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a simple chart to tell you whats going on in the "market", and etf or a stock

I don't know how to attach a picture of this chart so I have to describe it in words. In reading some of the recent discussions in the blogs on stockcharts I find a lot of confusion and conflict on where the "market" is currently. The chart is called the 50 day ema chart of $SPX with a 3 yr time span, price opacity is set to 0, and Force 13 is placed behind price. Nothing else is on the chart. Create this chart on your computer and you will see that $SPX is in an uptrend until July 2015 when it peaks. A "correction" then occurs ending in a trough. The trough is then followed by the formation of a lower peak and a lower trough which signifies a "trend change". $SPX is now in a downtrend. This is followed by a "counter trend rally". So the current state of the "market" or $SPX is a downtrend with a counter trend rally. If you substitute $ NYA(NYSE composite index) for $SPX you see the same thing.
The 50 day ema chart with 3 yr time span clearly tells you the trend, identifies any correction and any counter trend rallies. Theres been talk about a "new bull market" etc. This is nonsense. We are in a downtrend with a counter trend rally. The 50 day ema would have to exceed the peak of the 50 day ema in Dec. 2015 and then form a higher trough for a trend change to occur.
I would appreciate any comments and thoughts on the value of this type chart for simply identifying whats going on in the "market" or in a trade.

Comments

  • markdmarkd ✭✭✭
    Well, are there bull markets that begin without a counter trend rally?

    I think the arguments for a new bull market are based on some market internals that are thought to be not typical of a bear market - some I think I've seen cited are advances vs. declines, number stocks above their 200 day, a high value for the bullish per cent index, etc. If you use trend lines on some indicators, like OBV, you can make a case that the down trends in those indicators have been broken (as always, depending on how you draw them).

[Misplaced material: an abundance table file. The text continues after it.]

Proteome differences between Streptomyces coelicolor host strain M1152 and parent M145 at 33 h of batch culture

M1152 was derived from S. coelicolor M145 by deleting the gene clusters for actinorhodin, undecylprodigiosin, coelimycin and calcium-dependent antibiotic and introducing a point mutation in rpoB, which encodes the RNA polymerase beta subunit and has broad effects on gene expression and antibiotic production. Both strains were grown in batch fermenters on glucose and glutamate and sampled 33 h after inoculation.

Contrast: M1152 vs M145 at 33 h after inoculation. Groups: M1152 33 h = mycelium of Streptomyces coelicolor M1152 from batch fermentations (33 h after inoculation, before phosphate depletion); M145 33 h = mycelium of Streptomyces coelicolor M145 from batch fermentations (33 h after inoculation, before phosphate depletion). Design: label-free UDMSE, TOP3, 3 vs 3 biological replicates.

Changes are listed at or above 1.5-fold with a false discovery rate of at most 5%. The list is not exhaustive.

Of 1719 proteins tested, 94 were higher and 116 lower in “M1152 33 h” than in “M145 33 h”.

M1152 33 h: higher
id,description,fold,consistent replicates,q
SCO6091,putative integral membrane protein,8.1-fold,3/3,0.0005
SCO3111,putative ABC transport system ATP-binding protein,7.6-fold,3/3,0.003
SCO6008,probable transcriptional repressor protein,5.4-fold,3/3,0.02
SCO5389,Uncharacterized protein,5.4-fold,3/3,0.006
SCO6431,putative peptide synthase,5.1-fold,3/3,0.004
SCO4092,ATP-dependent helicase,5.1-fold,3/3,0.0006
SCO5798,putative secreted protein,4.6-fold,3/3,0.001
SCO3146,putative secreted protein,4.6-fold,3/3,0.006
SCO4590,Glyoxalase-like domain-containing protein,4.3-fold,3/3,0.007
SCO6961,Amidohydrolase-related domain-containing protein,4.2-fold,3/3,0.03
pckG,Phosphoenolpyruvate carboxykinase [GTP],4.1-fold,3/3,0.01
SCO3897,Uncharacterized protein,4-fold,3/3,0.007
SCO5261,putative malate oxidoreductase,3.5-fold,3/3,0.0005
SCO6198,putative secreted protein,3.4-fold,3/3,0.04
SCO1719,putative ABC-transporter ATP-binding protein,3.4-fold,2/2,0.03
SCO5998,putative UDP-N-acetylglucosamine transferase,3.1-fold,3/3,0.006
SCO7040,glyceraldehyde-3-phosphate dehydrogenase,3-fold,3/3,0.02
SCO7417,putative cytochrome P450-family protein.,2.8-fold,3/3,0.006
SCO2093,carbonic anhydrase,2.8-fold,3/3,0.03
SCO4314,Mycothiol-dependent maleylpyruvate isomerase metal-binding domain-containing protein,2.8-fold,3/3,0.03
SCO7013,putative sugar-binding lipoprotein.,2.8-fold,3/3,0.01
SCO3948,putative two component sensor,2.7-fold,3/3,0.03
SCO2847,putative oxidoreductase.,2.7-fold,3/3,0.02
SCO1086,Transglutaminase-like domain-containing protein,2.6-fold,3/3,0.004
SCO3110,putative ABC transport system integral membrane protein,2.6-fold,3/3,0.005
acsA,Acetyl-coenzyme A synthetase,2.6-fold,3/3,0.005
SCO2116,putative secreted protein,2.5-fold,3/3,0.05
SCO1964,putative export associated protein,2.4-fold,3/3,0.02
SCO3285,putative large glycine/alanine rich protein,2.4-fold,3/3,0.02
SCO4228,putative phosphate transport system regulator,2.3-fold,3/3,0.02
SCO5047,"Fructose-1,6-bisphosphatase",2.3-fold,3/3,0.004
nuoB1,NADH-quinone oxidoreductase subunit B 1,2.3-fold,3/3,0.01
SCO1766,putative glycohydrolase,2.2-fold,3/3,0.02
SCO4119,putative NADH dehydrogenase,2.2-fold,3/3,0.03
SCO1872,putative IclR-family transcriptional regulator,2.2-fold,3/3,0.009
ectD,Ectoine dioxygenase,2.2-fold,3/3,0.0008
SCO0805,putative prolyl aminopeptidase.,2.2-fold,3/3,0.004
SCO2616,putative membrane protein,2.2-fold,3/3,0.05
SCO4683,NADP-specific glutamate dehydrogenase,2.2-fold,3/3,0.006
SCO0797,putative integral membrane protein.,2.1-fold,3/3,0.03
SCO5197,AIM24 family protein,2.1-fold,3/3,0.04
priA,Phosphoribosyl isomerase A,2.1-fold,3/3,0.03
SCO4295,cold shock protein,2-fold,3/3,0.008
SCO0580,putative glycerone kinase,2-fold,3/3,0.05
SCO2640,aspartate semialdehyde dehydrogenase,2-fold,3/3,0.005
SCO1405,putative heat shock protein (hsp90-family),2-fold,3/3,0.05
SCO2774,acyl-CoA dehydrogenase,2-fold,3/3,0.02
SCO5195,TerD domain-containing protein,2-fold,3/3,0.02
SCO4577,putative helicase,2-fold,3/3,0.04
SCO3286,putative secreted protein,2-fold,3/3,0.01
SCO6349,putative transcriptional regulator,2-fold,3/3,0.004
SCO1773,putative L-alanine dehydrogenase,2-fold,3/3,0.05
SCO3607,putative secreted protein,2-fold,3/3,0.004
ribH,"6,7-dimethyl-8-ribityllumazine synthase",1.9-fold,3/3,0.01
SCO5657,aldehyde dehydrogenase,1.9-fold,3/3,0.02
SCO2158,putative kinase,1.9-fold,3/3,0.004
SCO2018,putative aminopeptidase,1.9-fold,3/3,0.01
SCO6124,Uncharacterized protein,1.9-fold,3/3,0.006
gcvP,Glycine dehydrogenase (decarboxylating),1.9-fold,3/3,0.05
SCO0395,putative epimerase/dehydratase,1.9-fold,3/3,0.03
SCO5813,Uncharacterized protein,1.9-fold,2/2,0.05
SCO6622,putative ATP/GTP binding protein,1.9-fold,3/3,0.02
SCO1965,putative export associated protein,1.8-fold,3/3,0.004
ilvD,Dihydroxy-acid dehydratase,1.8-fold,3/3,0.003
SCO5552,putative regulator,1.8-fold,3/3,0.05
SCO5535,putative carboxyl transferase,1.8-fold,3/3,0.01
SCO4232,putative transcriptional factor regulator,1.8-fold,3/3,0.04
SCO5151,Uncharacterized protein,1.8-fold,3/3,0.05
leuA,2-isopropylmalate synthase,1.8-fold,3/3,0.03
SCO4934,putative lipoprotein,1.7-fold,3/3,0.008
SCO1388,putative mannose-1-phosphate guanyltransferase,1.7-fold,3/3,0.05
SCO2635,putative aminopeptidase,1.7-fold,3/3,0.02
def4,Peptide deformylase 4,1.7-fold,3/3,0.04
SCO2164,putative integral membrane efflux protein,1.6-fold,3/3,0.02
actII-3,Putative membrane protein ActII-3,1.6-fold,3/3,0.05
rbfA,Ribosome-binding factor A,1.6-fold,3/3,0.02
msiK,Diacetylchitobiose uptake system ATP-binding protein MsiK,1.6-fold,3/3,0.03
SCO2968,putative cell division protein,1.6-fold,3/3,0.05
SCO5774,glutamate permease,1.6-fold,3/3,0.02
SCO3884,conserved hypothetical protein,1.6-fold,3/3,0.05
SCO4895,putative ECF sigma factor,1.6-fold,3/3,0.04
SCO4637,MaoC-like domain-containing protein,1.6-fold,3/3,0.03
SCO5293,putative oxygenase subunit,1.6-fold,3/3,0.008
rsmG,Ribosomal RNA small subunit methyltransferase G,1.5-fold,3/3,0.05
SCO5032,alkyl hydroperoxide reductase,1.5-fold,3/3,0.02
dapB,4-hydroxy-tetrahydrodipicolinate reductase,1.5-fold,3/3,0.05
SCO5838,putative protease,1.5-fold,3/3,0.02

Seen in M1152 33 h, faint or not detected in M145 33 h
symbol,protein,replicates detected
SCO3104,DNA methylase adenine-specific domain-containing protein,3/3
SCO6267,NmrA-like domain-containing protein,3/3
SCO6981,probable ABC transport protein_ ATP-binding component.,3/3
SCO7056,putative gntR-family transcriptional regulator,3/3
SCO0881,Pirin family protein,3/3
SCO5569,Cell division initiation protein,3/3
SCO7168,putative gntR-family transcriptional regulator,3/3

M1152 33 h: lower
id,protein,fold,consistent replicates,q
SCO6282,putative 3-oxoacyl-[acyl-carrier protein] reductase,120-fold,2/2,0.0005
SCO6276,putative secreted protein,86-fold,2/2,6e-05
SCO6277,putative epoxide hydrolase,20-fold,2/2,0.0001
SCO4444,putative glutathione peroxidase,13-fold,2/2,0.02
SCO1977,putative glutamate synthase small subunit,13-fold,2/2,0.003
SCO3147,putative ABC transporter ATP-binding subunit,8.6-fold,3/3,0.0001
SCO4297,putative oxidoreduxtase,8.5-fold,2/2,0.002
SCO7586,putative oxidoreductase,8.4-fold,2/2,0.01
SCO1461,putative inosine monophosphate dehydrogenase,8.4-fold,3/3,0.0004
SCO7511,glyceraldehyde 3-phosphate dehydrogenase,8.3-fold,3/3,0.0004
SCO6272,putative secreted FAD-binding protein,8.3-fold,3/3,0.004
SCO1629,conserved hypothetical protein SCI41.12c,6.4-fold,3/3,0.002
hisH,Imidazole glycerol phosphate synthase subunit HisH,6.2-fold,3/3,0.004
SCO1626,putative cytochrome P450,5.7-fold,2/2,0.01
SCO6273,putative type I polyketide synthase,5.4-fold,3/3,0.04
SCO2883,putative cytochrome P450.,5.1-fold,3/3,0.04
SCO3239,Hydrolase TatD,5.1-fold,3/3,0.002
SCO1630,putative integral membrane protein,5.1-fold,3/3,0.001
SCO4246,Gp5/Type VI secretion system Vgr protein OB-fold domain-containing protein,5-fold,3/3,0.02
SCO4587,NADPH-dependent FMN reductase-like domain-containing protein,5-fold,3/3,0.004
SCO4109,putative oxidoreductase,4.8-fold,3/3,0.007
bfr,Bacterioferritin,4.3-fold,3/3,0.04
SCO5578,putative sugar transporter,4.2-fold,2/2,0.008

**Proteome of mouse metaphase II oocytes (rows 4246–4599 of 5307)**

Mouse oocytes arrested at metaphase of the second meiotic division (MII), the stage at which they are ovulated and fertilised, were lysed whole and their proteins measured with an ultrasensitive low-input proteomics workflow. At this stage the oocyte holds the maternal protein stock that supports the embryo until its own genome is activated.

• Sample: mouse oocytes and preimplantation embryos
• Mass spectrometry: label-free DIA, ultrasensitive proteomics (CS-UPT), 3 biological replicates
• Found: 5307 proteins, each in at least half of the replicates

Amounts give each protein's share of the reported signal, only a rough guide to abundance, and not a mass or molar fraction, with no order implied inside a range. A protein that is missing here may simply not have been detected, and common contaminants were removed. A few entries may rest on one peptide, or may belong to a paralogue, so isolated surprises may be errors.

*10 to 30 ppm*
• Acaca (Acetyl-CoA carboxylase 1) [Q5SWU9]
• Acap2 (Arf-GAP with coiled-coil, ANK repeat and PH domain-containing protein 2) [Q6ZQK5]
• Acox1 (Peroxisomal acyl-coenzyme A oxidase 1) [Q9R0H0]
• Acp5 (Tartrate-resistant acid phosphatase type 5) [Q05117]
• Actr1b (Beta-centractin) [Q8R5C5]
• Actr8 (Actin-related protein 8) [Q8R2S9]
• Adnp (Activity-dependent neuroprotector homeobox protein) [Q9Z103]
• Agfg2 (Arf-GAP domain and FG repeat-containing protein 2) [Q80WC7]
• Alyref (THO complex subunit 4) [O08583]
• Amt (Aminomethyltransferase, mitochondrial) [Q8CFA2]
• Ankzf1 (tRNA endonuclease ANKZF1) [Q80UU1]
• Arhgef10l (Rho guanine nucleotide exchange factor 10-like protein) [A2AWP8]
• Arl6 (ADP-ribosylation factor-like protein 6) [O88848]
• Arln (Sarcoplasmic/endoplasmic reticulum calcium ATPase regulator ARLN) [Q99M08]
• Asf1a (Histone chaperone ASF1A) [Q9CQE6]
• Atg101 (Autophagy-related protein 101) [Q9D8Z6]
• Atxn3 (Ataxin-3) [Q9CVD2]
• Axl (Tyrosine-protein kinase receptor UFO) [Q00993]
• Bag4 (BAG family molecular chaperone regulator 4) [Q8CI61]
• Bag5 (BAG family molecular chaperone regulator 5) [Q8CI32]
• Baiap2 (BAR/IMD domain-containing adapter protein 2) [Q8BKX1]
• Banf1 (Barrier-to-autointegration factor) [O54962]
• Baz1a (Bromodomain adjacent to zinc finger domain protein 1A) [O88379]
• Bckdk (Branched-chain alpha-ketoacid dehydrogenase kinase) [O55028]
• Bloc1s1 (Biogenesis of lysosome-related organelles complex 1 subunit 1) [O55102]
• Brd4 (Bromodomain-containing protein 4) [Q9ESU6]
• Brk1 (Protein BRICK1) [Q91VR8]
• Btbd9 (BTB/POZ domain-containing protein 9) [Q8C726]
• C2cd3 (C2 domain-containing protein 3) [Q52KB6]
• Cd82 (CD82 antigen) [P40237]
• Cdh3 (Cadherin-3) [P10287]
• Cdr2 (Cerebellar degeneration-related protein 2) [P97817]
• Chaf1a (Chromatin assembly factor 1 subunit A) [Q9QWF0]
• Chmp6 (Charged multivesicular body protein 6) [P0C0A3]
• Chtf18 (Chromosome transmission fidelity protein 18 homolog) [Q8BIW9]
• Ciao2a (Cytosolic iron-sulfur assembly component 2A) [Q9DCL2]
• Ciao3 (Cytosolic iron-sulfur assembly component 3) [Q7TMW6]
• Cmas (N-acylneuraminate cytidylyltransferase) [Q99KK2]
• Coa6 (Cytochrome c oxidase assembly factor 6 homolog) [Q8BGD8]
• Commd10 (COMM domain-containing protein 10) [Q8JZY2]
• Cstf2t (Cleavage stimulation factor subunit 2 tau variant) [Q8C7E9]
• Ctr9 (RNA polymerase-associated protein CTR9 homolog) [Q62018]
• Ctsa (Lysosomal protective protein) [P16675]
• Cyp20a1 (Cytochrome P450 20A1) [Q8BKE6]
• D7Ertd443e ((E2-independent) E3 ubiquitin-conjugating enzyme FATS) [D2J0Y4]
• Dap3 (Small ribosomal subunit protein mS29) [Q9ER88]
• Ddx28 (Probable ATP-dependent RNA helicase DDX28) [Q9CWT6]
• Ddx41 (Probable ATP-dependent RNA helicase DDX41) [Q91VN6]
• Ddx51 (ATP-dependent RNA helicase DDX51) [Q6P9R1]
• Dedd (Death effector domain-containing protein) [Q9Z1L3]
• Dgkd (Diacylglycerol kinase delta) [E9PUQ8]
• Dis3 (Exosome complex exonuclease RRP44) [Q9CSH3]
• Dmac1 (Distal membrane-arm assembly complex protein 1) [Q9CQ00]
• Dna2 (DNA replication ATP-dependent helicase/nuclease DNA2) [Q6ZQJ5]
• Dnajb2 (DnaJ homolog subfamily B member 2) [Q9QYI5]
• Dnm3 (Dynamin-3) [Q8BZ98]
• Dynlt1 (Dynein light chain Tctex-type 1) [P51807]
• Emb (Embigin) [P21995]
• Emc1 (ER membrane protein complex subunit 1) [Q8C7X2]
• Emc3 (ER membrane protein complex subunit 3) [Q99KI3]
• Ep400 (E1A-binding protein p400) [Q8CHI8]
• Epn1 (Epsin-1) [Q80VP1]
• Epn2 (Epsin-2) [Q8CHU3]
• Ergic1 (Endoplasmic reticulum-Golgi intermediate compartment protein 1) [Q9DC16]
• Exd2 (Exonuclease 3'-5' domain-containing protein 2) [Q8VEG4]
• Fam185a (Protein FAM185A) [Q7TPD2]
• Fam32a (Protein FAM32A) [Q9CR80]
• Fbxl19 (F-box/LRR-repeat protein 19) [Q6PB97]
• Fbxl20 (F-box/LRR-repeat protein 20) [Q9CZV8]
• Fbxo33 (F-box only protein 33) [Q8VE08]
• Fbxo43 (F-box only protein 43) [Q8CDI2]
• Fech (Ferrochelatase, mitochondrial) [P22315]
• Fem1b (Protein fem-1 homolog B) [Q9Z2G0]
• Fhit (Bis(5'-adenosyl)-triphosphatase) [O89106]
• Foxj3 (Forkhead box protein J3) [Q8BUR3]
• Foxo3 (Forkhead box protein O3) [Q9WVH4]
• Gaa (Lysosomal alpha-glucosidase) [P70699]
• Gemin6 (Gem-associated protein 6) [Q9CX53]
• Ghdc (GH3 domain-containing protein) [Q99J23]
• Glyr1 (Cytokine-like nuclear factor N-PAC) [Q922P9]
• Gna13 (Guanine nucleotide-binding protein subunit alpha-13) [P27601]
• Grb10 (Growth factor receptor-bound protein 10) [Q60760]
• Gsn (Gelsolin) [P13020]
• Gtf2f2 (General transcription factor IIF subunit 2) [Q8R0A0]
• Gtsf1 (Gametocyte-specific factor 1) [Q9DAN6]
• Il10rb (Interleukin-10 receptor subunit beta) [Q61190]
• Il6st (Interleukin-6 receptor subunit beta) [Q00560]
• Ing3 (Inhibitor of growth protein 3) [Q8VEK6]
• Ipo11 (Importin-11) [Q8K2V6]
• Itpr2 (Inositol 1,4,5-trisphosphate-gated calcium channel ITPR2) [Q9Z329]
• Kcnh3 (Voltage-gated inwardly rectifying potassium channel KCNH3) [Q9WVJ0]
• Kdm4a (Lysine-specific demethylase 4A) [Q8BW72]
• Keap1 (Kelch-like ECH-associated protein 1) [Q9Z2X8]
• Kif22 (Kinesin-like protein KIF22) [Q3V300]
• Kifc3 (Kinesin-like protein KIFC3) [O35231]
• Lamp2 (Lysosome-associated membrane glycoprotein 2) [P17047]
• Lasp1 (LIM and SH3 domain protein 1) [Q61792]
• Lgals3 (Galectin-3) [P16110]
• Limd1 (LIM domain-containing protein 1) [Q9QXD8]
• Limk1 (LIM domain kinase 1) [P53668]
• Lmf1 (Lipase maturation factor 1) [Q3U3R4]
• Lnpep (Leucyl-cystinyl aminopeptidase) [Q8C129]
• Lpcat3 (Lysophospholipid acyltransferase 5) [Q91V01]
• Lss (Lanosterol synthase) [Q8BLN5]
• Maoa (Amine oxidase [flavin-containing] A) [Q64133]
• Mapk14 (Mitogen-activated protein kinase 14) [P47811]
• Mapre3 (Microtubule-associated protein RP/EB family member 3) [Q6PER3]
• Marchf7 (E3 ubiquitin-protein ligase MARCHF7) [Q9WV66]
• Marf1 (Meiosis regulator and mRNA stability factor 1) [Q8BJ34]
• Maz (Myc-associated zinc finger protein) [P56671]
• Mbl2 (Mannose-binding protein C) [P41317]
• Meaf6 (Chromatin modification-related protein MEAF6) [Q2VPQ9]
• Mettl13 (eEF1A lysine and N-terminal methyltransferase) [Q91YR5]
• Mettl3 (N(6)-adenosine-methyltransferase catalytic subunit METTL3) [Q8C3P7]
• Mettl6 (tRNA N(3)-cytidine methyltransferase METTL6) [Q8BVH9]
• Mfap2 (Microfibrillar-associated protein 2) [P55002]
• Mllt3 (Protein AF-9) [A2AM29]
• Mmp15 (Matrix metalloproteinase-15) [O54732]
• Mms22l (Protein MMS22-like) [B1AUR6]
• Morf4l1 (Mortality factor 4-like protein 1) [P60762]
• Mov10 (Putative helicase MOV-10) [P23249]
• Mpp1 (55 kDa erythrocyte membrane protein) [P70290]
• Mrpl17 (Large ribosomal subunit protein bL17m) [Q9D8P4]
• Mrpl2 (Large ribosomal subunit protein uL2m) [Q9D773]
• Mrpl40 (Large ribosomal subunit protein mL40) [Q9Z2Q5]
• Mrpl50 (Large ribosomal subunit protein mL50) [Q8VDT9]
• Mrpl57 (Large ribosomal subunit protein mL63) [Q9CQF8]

Sometimes depending on just one indicator like the 50 day to confirm a new bull market keeps you out of the market for quite a large part of the bull move. If you extend your chart back to 2008, I think you would see that you could not get in until about January 2011, or about 400 points late. Other times it does work just fine - like the 2003 bottom. It all depends on the character of the price action at the turning points. So some people like to look for other evidence.

    According to Dow theory, you are right, a bull market has not been confirmed, and won't be for quite some time. Obviously, some people don't want to wait, so they look for confirmation of their bullish bias elsewhere. I guess that's why they call it speculation.
  • How do I get a 3- year chart?
  • markdmarkd ✭✭✭
    edited May 2016
    If you are not in Chart Workbench, click on any chart to get you there.

    Under the chart, find the "Chart Attributes" section.

    In "Chart Attributes", find the "Period" heading, select Daily (or another timeframe larger than daily) from the drop down, then under "Range", open the drop down and select "3 years".

    Is that what you are asking?

    To get the 50 ema @JHuber8383 mentions, look under the drop downs in the "Overlay" section (next section on Chart Workbench under the Chart Attributes section).

    If you want to save the style, click "Add New" in the "Chart Styles" line right above the Chart Attributes section, and give it a name.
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